Sewing Cleo

The Cleo dunagree dress has probably been one of the most popular independent sewing patterns in the past year; it seems like everyone on Instagram has made one, so much so, Tilly (and the Buttons) claimed there was an international shortage of dunagree buckles!

The pattern has revolutionised dressmaking, by being both a bang-on-trend statement piece, but also a design which is a dream for all creators. The fabric options are vast, and the outfit opportunities for such a versatile dress are endless. It's been so exciting to see everyone's Cleos and I finally jumped on the band wagon.

I had some leftover mid-weight stretch denim in my stash and fortunately, the Cleo only requires around 1m of fabric making it the perfect stash buster, or a super cheap make.

The hammer-on jeans buttons in bronze and the bronze dungaree clips came from eBay, although I have also since picked up a pair of dunagree clips from Fabric Land for a mere 55p.

The process of the Cleo is super easy - it's the first time I've used a Tilly and the Buttons pattern and it didn't disappoint from the raving reviews I've heard before. I have recommended her patterns to newbie dressmakers and can't wait to see what she brings out in her second book (coming soon).

I like how the centre seam is top-stiched to create a really professional finish to the denim, and the edge stitching also creates a good effect. I opted out of having the centre front pocket, or the hip pockets on this dress as I wanted a clean dunagree look without the dress being too busy. I also think the pockets might have made it look a little childish, which considering I'm shorter than some actual human children this wouldn't have been a good look for me!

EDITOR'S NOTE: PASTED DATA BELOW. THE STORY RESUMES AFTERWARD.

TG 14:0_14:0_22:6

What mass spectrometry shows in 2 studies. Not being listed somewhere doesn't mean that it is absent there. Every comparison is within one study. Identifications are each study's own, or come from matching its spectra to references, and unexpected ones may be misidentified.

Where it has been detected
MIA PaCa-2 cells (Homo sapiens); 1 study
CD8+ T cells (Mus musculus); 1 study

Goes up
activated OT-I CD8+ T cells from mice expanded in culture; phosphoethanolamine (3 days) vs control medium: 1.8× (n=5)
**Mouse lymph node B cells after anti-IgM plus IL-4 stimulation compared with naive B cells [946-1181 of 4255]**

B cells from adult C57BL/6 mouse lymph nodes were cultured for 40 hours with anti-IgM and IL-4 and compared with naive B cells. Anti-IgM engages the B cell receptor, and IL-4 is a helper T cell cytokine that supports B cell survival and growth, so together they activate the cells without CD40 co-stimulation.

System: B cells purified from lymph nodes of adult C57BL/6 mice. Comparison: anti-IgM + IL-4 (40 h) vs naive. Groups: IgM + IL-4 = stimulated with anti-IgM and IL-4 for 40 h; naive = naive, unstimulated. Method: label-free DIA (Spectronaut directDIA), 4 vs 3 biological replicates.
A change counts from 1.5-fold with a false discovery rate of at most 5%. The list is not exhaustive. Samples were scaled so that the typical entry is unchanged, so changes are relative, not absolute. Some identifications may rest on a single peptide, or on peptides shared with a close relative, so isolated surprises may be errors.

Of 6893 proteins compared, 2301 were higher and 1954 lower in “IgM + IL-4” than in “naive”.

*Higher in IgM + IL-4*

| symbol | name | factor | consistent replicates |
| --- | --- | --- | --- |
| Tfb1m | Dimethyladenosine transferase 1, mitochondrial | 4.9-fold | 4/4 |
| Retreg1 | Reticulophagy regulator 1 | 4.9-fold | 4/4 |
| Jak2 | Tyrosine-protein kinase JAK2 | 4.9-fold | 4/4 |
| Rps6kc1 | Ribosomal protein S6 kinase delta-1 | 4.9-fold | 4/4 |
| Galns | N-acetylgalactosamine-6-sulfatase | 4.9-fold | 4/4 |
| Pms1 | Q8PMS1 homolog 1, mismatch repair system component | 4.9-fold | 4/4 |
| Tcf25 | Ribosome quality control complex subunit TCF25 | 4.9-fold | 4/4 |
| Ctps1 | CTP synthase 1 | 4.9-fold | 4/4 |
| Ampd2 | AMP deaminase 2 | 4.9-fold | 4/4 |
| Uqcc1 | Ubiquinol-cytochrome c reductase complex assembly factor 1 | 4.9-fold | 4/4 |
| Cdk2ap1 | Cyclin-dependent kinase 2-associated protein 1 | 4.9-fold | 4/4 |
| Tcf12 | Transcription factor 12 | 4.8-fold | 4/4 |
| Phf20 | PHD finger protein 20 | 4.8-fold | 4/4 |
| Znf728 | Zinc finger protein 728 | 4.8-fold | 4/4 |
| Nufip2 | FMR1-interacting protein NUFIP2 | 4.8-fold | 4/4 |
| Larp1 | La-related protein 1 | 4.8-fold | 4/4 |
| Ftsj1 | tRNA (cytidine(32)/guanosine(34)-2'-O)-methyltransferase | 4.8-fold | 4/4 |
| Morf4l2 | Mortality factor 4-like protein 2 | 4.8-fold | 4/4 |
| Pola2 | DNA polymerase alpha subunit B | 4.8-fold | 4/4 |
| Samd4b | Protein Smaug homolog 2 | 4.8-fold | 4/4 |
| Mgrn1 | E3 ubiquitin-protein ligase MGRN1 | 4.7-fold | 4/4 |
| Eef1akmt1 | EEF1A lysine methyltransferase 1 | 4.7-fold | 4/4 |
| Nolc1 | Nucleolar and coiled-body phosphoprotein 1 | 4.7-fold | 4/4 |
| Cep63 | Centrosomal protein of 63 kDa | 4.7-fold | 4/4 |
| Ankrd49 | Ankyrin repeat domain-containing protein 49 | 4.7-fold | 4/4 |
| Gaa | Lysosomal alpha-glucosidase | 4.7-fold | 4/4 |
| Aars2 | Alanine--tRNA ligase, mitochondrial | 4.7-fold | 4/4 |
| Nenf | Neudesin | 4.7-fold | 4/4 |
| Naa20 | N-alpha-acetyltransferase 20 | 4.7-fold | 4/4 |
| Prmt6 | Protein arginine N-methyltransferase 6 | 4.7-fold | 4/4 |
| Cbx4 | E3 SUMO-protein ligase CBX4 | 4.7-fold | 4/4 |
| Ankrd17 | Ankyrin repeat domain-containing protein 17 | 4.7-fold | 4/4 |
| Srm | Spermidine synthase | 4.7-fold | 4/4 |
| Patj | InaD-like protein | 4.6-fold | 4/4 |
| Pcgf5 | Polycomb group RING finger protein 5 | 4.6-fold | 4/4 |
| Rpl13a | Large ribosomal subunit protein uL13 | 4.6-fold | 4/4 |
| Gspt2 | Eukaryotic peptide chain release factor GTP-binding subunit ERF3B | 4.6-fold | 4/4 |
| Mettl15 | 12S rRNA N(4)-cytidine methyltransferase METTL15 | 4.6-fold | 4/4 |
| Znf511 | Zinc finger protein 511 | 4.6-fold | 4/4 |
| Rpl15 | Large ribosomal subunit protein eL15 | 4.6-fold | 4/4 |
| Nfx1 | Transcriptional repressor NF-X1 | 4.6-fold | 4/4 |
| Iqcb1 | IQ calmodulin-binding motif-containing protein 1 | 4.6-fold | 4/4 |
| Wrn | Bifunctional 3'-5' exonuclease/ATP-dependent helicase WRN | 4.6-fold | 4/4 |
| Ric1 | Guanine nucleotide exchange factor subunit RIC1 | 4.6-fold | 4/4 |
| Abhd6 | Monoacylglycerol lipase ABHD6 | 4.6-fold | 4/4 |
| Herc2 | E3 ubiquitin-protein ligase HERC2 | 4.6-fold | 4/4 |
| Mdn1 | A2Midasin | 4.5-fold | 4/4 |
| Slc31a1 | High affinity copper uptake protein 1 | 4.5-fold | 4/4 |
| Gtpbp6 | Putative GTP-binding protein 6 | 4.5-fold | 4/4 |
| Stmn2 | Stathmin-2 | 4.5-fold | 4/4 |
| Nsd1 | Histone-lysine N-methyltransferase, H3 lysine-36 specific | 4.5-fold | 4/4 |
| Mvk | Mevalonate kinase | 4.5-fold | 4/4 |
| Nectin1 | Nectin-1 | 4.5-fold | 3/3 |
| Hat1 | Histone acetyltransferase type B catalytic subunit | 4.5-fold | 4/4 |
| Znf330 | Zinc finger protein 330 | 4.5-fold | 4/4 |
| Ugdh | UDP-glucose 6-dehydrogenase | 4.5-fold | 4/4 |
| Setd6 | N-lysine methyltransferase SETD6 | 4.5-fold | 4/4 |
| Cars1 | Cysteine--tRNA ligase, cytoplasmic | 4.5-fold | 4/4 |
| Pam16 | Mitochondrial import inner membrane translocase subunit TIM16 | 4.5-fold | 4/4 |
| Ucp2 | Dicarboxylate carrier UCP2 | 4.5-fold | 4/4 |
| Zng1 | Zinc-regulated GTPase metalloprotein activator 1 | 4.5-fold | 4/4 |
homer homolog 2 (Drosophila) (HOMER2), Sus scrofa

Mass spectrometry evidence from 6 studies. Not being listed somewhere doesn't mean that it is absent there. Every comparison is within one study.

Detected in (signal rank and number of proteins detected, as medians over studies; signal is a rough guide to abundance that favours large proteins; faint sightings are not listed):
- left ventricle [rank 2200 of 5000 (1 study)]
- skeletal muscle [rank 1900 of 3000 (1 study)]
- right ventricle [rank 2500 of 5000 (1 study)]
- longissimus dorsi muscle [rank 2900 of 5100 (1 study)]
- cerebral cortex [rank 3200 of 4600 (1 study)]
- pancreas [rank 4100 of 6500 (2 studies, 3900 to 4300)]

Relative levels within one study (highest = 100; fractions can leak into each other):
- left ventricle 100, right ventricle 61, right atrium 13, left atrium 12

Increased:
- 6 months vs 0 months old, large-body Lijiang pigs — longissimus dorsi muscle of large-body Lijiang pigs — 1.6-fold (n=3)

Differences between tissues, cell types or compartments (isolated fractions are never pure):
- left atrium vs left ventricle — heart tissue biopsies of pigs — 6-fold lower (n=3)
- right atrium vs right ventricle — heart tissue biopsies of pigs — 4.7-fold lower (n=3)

When I finished the Cleo I wasn't particularly happy with it and ended up taking the side seams in to make it more fitted rather than loose and baggy. I didn't think a dunagree dress would need fitting as such, but I certainly feel more comfortable with having it hug my waist and hips, rather than just hanging off me.

I also used some leftover bias binding on the seams which is something I've not done before. This actually made me feel so much better about the dress even though the seams are hidden.

Much better...

This has been such an easy make and I'm already planning more Cleos for the summer and taking some inspiration from the amazing dressmakers on Instagram - so many Cleos, so little time.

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